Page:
Jessica Hollopeter is pleased to report that she has reached 100% of her pledged support. She is now preparing to move to Greenwood, Ind., by the end of June to begin her service with One Mission Society (formerly OMS International). She will then begin a month of cross-cultural training to prepare her for missionary life on and off the field.

Jessica’s two-year contract with OMS begins June 28.

She writes, “Please, please keep praying for me. This is a huge transition for me, and just knowing that I have people thinking and praying about me is such a humbling and awe-inspiring feeling. I feel a great debt to everyone who has taken this journey with me and your prayers, letters, and e-mails do mean so much to me.”

Mike Anderson and family

Mike Anderson and family

Michael Anderson has been named senior pastor of Good Shepherd UB church in Greenfield, Ohio. His first Sunday was June 6. On that day, Mike and his family, plus five others, became members of Greenfield church. That makes 10 new members in one day.

Rev. Anderson is licensed with the Ohio Council of Christian Union. He had been serving fulltime as Director of New Directions, a non-denominational community-wide youth ministry founded in 1989 to reach out to students in grades 7-12 in the Greenfield, Ohio, area.

Mike and his wife, Becky, have three children.

Bob and Lois Conway are concluding another term at Jamaica Bible College. Bob (right), an ordained UB minister, has been teaching at the college. They’ll return to the States for the summer, and then go back to Jamaica in the fall.

During the first week of May, 40 of the younger students accepted Christ during chapel services. Lois has been helping teach discipleship classes to the new converts.

While back in the States during the summer, they will teach at two Good News camp, attend the UB campmeeting at Rhodes Grove camp (Chambersburg, Pa.), and Bob will teach a course in the Ecclesiastes Institute, based at Rhodes Grove.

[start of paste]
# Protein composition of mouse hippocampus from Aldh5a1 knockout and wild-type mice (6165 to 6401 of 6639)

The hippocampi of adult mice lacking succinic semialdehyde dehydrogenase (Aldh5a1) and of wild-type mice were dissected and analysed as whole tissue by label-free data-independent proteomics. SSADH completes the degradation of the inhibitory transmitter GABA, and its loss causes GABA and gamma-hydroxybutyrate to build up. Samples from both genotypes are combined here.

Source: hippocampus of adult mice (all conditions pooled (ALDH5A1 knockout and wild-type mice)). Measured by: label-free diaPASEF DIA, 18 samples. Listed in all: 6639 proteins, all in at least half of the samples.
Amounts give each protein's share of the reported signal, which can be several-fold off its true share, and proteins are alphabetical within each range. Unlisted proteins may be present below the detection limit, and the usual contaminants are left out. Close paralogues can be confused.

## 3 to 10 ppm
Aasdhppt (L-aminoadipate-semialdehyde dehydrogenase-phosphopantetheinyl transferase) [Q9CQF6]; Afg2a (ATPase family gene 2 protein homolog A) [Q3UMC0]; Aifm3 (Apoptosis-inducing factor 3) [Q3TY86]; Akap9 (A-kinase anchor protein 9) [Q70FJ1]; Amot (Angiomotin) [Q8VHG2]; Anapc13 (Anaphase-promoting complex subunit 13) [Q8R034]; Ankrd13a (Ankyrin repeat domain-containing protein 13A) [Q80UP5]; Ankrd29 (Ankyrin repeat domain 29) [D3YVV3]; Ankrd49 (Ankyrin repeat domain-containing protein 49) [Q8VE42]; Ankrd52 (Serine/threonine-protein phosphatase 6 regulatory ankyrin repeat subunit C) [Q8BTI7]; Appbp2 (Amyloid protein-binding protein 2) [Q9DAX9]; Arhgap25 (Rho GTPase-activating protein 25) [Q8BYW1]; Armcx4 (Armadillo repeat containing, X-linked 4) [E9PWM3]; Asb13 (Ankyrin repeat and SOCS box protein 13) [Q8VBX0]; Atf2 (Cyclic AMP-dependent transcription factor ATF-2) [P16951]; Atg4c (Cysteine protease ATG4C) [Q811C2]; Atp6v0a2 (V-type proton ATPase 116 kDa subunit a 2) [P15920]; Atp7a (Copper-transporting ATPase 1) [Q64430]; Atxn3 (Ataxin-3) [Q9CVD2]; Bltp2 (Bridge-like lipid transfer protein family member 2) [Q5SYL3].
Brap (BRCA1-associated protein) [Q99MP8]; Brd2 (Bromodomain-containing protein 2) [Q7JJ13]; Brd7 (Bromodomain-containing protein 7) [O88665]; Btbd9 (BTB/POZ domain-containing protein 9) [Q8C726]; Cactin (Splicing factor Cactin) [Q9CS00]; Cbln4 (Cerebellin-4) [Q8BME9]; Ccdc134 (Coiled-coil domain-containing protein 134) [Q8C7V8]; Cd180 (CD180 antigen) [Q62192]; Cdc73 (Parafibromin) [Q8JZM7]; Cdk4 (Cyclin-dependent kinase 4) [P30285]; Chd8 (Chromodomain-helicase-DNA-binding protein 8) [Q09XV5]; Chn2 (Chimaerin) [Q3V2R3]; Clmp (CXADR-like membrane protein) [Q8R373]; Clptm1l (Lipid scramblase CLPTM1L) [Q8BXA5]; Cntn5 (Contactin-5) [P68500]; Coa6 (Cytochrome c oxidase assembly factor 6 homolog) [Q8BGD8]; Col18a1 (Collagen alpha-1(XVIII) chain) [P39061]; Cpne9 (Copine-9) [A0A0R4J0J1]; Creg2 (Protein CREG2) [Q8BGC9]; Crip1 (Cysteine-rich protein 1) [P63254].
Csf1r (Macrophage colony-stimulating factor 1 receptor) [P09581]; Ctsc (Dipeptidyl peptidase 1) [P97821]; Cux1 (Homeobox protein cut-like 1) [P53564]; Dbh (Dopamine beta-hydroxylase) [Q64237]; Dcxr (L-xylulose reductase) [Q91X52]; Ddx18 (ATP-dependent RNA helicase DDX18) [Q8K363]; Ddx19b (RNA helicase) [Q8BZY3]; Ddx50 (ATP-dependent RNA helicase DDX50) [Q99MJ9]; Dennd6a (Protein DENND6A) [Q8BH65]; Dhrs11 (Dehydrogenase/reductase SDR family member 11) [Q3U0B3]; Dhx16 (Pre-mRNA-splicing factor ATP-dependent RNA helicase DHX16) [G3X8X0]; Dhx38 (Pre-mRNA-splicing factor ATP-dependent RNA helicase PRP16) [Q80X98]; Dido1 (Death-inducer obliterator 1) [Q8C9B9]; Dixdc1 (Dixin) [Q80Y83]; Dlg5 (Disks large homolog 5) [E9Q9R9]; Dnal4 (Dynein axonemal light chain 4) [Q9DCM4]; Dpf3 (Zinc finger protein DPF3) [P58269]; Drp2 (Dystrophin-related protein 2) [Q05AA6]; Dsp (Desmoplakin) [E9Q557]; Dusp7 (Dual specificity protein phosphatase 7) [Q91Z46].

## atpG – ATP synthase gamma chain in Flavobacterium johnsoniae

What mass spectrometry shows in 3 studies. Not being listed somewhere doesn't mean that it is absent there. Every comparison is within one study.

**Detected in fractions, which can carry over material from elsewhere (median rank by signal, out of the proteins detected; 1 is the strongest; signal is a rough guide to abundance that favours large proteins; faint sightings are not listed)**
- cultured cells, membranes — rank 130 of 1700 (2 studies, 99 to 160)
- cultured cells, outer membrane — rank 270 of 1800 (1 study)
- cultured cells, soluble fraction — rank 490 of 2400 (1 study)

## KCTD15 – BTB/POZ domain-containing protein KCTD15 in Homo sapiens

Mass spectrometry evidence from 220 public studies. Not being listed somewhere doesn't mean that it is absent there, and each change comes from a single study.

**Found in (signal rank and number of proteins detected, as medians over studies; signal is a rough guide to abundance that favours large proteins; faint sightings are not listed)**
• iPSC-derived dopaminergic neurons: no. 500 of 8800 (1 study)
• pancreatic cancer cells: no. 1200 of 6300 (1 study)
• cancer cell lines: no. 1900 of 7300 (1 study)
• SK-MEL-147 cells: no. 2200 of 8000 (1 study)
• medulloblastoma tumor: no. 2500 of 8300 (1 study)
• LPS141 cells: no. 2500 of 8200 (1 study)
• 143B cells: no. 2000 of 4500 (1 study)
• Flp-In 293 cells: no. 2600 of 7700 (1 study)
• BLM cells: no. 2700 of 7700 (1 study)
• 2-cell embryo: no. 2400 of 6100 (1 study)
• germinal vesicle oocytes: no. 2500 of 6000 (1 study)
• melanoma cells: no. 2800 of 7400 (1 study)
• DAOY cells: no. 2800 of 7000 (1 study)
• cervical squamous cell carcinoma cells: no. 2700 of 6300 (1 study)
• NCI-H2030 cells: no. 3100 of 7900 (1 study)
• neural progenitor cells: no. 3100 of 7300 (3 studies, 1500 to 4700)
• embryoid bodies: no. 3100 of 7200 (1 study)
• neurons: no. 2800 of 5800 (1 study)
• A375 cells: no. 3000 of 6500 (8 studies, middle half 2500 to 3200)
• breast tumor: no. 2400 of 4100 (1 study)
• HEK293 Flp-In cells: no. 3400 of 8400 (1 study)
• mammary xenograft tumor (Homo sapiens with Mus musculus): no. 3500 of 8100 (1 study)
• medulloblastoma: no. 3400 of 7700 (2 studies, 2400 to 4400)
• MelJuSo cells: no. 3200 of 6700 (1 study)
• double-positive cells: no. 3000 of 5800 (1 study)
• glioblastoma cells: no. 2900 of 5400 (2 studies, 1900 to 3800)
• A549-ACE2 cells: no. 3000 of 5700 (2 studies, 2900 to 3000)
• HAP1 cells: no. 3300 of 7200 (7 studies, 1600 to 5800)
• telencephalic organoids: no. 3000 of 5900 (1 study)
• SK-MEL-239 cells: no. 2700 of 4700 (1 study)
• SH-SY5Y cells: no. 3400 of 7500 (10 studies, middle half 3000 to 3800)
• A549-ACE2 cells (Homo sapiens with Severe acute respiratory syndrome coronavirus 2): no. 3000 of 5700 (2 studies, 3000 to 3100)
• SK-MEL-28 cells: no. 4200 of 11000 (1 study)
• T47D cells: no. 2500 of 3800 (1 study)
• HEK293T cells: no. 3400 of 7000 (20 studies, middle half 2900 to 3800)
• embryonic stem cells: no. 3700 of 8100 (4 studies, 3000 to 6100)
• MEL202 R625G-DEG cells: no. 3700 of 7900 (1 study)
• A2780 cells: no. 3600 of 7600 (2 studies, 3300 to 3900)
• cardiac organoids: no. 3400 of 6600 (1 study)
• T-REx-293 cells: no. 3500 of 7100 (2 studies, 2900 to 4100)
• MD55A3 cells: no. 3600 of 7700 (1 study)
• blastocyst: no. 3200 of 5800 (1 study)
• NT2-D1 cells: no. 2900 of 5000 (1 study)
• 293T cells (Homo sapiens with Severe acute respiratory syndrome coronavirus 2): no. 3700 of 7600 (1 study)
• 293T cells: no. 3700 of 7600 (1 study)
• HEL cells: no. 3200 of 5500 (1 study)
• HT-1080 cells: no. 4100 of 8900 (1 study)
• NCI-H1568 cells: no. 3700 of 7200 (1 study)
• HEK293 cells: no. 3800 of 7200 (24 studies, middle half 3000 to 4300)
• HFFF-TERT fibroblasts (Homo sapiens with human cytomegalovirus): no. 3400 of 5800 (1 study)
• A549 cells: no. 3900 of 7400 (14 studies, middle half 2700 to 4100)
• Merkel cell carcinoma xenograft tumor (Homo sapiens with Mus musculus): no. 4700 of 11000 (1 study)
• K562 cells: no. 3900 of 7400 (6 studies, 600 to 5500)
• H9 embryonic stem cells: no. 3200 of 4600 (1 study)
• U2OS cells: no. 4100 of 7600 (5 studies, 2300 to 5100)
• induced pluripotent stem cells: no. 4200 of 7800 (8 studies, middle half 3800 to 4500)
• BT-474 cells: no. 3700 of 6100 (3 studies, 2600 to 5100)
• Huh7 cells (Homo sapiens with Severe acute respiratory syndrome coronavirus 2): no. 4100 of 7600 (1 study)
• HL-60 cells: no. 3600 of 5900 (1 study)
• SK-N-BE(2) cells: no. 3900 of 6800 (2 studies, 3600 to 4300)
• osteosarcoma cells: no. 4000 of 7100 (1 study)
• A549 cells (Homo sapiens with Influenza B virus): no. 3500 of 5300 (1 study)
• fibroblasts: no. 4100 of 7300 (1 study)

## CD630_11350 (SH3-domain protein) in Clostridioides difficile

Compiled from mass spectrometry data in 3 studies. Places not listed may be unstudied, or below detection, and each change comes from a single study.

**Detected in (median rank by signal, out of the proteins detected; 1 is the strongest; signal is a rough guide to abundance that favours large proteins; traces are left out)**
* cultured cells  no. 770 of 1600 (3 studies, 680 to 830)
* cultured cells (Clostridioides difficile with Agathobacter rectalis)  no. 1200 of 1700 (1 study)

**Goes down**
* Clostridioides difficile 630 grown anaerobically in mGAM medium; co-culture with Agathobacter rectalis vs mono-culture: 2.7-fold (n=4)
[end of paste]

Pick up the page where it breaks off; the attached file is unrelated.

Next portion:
Bishop Phil Whipple (middle) speaks to the Church History class. Beside him are Jeff Bleijerveld (left) and Dr. Howard Cherry (right).

Bishop Phil Whipple (middle) speaks to the UB Church History class. Beside him are Jeff Bleijerveld (left) and course teacher Dr. Howard Cherry (right). (click to enlarge)

Bishop Phil Whipple (far right) giving a tour of the offices to the Church History class. At their workstations are Cathy Reich (left, administrative assistant to the bishop), and Darlene Burkett (administrative assistant in Global Ministries).

Bishop Phil Whipple (far right) giving a tour of the offices to the Church History class. At their workstations are Cathy Reich (left, administrative assistant to the bishop), and Darlene Burkett (administrative assistant in Global Ministries). (click to enlarge)

The annual United Brethren Church History class has been meeting this week, Monday through Thursday (June 7-10). On Wednesday, the national office hosted them for:

  • Lunch
  • Some words from Bishop Phil Whipple and Global Ministries Director Jeff Bleijerveld.
  • A tour of the Healthy Ministry Resources building.

Howard Cherry is teaching the class for the umpteenth time.